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Dispelling the onshore wind myth (Part 1)

Updated: Feb 6, 2023



In the tide of global net-zero carbon emission, many countries have started to take action to achieve net-zero carbon emission by 2050, and initiatives like Carbon Border Adjustment Mechanism are helping to reach this goal faster. Fortunately, Taiwan being an island, has a strong northeast monsoon every year, with an average wind speed of more than 4 meters per second, and is rich in wind energy. However, Taiwan has many myths about wind power and fails to use this wind power efficiently. So, we at Arbon will help you to solve these problems. Based on the difficulty of the problem, we have divided the articles into three parts.


Q1. Why do we often see wind turbines that don’t revolve? Is it because of the high failure rate? Or is it because of the need for high wind power?

A1. The possible reasons are as follows.

i. It is in maintenance condition.

ii. It is in a windless condition.

iii. Disconnection due to Taipower's grid requirements (e.g., maintenance or accidents) to avoid island effect[1].

However, under normal operation conditions, the turbine will not be shut down, and the operation and maintenance manufacturers have a 95% utilization guarantee rate[2].


Q2. Does the turbine generate electromagnetic waves that affect human safety?

A2. The electromagnetic waves generated by wind turbines are in accordance with the "Guidelines for Exposure of Substations, Magnetic Fields and Electromagnetic Fields during Restricted Hours".


Q3. Taiwan's environment is often subject to typhoons, earthquakes, and high temperatures in summer. Could this damage or be dangerous to the turbine?

A3. The design and construction of the wind turbine are in line with the national building standards and can even resist earthquakes with a magnitude of 7 (horizontal acceleration 1.66g) in terms of tolerance factor. In terms of, wind resistance, Taiwan's onshore wind all use Class IA[3] or Class T[4] turbines, which can withstand wind speeds of up to 17 gusts or more, so wind turbines can withstand Taiwan's environment irrespective of many earthquakes and typhoons. As for the problem of high temperature and sun exposure, Taiwan's highest temperature and degree of sun exposure will not affect cars and buildings, and there will be no problem with the wind turbines.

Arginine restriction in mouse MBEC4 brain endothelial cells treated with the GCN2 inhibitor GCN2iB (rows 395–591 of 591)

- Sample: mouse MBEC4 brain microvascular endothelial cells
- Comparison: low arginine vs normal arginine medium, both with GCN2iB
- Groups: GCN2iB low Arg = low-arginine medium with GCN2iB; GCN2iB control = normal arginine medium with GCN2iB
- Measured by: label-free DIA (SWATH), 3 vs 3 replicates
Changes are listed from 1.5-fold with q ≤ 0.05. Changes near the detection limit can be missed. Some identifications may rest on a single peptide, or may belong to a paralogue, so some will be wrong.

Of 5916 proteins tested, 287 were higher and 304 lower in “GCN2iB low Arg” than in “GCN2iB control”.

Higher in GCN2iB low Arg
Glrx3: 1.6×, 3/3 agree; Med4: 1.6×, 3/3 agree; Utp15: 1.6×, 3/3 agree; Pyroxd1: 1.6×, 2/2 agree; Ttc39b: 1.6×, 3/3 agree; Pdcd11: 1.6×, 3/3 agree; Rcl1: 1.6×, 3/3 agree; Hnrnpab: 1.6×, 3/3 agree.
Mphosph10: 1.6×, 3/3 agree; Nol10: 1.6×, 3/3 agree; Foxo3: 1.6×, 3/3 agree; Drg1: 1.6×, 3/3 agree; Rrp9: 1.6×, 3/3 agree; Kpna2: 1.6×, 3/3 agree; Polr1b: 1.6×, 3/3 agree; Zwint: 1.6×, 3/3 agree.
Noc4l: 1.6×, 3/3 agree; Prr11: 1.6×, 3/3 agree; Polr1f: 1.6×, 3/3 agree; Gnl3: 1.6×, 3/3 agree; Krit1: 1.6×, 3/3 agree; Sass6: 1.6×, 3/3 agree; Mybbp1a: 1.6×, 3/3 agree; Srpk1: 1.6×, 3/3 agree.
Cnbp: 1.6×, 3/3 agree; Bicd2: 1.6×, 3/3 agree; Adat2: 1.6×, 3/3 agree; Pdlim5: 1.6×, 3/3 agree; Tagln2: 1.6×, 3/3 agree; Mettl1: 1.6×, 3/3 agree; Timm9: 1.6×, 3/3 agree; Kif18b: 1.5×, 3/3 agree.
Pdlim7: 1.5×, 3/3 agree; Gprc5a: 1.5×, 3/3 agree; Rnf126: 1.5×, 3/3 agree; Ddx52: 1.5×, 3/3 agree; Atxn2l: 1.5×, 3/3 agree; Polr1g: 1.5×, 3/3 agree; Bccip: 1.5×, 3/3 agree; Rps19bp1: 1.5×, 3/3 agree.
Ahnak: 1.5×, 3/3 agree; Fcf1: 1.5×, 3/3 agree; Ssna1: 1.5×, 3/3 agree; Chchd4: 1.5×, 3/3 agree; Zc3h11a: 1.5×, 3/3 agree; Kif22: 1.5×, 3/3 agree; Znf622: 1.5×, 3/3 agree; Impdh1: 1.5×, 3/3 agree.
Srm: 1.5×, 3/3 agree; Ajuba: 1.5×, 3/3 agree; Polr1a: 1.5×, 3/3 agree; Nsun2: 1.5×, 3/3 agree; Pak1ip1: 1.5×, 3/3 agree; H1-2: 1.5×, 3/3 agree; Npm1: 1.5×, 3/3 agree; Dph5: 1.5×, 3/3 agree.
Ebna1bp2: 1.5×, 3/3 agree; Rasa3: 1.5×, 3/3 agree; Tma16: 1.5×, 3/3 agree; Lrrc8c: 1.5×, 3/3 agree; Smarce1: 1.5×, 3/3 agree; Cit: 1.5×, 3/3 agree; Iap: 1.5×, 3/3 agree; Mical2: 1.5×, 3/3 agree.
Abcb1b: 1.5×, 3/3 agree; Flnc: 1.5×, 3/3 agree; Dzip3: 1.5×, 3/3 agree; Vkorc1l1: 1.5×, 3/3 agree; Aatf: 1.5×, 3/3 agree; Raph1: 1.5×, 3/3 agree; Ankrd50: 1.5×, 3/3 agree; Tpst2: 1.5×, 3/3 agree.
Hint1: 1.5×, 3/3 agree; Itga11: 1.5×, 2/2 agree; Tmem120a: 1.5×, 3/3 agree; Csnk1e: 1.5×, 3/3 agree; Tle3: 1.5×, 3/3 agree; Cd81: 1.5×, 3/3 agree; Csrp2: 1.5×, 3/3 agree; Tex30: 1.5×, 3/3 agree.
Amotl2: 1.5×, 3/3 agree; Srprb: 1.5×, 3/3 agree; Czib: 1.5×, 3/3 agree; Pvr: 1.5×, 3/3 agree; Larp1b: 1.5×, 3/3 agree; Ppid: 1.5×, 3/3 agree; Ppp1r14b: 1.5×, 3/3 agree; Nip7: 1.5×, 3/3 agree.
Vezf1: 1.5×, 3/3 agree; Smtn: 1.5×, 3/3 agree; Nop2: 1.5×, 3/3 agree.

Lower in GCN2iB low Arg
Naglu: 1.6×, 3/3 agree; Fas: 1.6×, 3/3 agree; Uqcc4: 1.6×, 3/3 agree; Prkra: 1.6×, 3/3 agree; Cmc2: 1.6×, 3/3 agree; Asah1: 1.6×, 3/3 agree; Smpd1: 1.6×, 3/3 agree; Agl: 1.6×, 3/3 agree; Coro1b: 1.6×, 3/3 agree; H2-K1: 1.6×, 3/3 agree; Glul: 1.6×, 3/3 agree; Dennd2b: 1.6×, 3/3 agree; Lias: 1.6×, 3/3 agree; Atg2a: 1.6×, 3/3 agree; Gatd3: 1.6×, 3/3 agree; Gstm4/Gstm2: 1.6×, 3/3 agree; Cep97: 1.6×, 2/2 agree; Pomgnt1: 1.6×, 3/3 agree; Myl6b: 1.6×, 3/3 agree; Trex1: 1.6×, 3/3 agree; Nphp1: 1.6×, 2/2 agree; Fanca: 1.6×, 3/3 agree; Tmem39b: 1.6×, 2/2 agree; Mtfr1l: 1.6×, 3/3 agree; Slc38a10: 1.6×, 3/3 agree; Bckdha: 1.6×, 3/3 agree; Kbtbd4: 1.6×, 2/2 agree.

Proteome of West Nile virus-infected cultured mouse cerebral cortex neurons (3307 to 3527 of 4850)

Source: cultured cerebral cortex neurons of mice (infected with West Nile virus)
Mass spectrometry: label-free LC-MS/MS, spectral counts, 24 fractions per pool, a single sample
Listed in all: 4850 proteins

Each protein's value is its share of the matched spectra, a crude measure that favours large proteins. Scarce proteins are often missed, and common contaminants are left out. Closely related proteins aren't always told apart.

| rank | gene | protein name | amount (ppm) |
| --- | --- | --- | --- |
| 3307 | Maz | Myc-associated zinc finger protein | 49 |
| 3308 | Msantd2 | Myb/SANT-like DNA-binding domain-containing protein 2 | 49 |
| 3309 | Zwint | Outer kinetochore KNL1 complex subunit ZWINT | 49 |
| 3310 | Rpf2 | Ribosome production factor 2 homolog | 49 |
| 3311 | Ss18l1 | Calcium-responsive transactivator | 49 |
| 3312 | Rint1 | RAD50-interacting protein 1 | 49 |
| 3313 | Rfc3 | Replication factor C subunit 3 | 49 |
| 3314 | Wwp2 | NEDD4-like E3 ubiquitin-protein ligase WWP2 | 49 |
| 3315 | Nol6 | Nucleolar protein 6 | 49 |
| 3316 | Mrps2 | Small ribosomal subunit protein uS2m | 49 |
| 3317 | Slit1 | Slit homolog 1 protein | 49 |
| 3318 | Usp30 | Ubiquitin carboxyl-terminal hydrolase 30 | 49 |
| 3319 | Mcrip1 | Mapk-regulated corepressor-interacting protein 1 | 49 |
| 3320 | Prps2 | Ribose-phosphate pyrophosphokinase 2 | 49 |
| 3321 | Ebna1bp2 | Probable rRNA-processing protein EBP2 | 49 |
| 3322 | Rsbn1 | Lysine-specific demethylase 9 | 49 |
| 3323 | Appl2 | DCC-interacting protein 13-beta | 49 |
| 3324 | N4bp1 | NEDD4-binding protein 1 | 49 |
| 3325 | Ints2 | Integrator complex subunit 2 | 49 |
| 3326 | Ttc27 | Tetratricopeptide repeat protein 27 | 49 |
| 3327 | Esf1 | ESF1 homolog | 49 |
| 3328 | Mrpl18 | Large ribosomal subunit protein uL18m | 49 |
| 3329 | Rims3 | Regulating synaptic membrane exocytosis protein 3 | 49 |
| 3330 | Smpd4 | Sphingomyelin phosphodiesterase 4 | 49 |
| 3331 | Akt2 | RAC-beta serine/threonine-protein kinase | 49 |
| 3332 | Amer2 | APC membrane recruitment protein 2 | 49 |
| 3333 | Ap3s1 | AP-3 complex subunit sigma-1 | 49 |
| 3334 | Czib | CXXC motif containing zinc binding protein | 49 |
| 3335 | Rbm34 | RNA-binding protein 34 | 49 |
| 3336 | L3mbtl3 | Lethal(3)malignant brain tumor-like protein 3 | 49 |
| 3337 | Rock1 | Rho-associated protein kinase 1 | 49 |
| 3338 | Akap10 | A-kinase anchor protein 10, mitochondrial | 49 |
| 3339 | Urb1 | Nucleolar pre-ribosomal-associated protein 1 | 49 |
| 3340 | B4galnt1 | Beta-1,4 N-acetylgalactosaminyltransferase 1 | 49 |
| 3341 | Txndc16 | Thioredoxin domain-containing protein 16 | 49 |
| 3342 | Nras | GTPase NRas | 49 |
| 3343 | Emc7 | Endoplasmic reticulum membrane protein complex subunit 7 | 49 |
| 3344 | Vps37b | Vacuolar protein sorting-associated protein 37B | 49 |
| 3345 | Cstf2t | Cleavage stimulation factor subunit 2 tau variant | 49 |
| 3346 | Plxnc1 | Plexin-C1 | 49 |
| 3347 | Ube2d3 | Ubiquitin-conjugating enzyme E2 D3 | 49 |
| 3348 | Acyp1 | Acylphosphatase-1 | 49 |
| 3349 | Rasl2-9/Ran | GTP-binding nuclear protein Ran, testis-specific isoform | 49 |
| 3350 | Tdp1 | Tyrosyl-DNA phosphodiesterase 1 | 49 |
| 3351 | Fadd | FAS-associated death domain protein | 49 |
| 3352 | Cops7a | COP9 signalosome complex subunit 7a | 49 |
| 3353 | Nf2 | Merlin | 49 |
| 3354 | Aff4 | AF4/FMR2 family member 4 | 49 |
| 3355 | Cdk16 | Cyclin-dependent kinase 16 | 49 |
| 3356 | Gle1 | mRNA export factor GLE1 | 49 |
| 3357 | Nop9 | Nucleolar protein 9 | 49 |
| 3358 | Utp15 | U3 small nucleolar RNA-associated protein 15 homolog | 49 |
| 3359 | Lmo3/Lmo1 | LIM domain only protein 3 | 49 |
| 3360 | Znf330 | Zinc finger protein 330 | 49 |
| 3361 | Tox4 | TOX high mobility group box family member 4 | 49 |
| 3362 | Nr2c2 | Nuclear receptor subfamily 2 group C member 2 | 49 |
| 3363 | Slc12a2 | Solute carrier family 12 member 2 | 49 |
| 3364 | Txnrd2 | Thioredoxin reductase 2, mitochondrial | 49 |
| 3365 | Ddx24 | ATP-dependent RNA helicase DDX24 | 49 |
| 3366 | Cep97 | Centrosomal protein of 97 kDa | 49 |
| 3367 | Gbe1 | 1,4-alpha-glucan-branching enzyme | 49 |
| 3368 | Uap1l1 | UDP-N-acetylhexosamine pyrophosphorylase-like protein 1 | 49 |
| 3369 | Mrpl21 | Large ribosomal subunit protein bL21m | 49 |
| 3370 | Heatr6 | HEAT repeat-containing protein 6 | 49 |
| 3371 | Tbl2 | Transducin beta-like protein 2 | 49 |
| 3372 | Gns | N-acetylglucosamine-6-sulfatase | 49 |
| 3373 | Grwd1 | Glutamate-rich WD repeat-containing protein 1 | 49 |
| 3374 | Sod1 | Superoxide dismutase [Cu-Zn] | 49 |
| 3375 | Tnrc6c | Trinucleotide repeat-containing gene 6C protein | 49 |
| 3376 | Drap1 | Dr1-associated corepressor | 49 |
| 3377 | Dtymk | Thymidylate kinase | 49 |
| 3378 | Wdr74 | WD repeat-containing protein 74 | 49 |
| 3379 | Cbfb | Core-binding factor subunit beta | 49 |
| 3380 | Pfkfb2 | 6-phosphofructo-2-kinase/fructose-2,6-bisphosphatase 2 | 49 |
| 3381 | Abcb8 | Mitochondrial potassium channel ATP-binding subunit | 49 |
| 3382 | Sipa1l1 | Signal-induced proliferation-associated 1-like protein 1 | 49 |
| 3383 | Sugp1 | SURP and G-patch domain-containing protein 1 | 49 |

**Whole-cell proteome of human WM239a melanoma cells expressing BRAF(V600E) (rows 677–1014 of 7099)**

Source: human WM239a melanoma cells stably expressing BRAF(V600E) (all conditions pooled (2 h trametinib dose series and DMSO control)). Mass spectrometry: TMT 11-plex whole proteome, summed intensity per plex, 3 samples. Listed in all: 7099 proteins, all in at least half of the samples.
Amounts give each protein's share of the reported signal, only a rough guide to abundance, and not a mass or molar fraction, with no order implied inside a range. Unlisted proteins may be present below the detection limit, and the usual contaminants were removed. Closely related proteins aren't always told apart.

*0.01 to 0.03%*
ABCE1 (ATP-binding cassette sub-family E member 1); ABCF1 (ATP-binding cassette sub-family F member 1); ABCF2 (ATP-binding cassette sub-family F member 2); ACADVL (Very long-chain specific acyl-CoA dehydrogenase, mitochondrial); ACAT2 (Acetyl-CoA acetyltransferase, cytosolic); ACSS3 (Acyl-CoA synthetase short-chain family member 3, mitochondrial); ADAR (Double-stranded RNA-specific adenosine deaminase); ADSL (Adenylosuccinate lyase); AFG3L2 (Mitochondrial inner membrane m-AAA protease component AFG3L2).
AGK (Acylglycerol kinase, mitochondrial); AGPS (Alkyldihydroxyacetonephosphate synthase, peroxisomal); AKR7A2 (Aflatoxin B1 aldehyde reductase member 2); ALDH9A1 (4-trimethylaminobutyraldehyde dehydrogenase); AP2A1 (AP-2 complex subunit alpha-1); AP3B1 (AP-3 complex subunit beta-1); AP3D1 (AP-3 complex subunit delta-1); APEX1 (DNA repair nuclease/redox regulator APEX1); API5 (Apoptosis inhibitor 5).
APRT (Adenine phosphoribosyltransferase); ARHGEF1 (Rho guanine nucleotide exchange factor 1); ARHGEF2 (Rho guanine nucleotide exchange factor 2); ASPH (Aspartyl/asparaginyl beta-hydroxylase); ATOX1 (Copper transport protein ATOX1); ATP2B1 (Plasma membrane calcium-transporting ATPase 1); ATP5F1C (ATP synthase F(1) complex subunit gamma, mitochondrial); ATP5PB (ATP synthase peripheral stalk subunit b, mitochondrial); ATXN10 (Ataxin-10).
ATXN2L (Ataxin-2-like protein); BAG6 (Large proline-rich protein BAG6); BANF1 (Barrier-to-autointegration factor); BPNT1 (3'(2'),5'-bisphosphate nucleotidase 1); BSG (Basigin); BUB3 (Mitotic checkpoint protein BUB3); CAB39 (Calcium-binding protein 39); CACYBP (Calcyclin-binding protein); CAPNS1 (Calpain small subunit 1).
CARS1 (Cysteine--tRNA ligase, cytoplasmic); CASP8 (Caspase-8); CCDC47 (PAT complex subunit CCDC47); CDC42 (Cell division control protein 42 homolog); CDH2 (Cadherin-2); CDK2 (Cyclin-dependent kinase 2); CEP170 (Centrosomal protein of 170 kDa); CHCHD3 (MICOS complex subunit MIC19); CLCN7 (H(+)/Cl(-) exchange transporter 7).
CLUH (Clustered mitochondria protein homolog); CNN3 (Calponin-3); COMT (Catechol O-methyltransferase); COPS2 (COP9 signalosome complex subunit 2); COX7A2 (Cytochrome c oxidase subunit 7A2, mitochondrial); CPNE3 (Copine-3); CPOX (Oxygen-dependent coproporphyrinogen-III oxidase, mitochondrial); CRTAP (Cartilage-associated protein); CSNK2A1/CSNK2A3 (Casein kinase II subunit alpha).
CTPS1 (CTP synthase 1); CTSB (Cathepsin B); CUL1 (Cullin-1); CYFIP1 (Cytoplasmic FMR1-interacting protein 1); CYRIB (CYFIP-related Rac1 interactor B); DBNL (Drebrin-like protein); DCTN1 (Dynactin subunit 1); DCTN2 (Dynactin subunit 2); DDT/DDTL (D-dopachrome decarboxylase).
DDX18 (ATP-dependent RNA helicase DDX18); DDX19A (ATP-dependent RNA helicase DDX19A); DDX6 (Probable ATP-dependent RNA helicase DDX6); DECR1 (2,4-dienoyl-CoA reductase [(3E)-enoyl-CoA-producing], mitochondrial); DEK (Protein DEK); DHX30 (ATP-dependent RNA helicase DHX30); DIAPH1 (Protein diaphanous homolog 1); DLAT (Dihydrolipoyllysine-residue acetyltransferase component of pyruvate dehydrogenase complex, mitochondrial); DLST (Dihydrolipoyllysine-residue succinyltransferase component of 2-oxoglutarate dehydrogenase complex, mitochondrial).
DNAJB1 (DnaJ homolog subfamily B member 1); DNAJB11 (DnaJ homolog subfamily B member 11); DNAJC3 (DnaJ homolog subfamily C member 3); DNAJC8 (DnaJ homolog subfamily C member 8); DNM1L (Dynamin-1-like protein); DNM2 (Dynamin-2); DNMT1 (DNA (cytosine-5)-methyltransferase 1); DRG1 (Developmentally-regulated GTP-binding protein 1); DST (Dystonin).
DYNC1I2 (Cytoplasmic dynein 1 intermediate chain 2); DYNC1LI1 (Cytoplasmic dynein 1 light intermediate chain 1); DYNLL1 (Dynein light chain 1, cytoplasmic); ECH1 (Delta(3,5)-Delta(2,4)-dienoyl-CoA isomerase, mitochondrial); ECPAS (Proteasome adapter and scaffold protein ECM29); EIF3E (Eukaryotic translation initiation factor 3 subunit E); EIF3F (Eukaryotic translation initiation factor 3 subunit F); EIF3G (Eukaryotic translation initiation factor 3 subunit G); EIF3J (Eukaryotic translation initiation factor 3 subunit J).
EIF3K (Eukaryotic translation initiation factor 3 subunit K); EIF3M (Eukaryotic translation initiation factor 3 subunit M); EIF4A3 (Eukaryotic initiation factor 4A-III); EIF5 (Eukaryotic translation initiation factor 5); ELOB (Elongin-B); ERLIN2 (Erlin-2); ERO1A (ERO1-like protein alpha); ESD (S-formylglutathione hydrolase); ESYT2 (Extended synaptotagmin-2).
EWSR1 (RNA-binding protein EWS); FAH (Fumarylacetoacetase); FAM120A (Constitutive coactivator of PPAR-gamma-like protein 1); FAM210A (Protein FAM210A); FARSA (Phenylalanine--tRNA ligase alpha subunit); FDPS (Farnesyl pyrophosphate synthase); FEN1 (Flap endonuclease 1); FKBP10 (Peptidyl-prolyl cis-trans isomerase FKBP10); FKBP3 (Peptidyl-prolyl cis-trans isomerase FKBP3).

Q4. Can the season influence the power generation of the wind turbine?

A4. All kind of renewable energy is prone to some climatic or natural hazards. For Taiwan's onshore wind, the power generation in winter accounts for about 70% of the annual power generation, and the 24-hour daytime power generation is about 40% higher than the nighttime power generation. In Taiwan, all types of renewable energy are affected by the nature and can’t be the same as a base-load power generation[5]unit. However, each additional 1 kWh of renewable energy reduces 1 kWh of thermal power generation. There is no doubt about the effectiveness of the earth's environment and carbon reduction.


We believe that after the above solutions, everyone has a preliminary understanding of wind power generation. The next part will answer more myths about wind power generation, including the construction and materials of power grids and wind turbines, so stay tuned!


Reference [1] Island Effect: It is the condition in which a distributed generator (DG) continues to power a location even though external electrical grid power is no longer present. [2] Utilization guarantee Rate: The percentage of time that the equipment actually operates. [3] Class IA: Withstand wind speeds up to 50m/s, with a maximum instantaneous gust of 70m/s. [4] Class T: The maximum wind speed is increased to 57m/s, which can withstand winds equivalent to a strong typhoon of category 17. [5] Base-Load Power Generation: A stable supply of basic power sources, such as coal-fired thermal power or nuclear power, in Taiwan.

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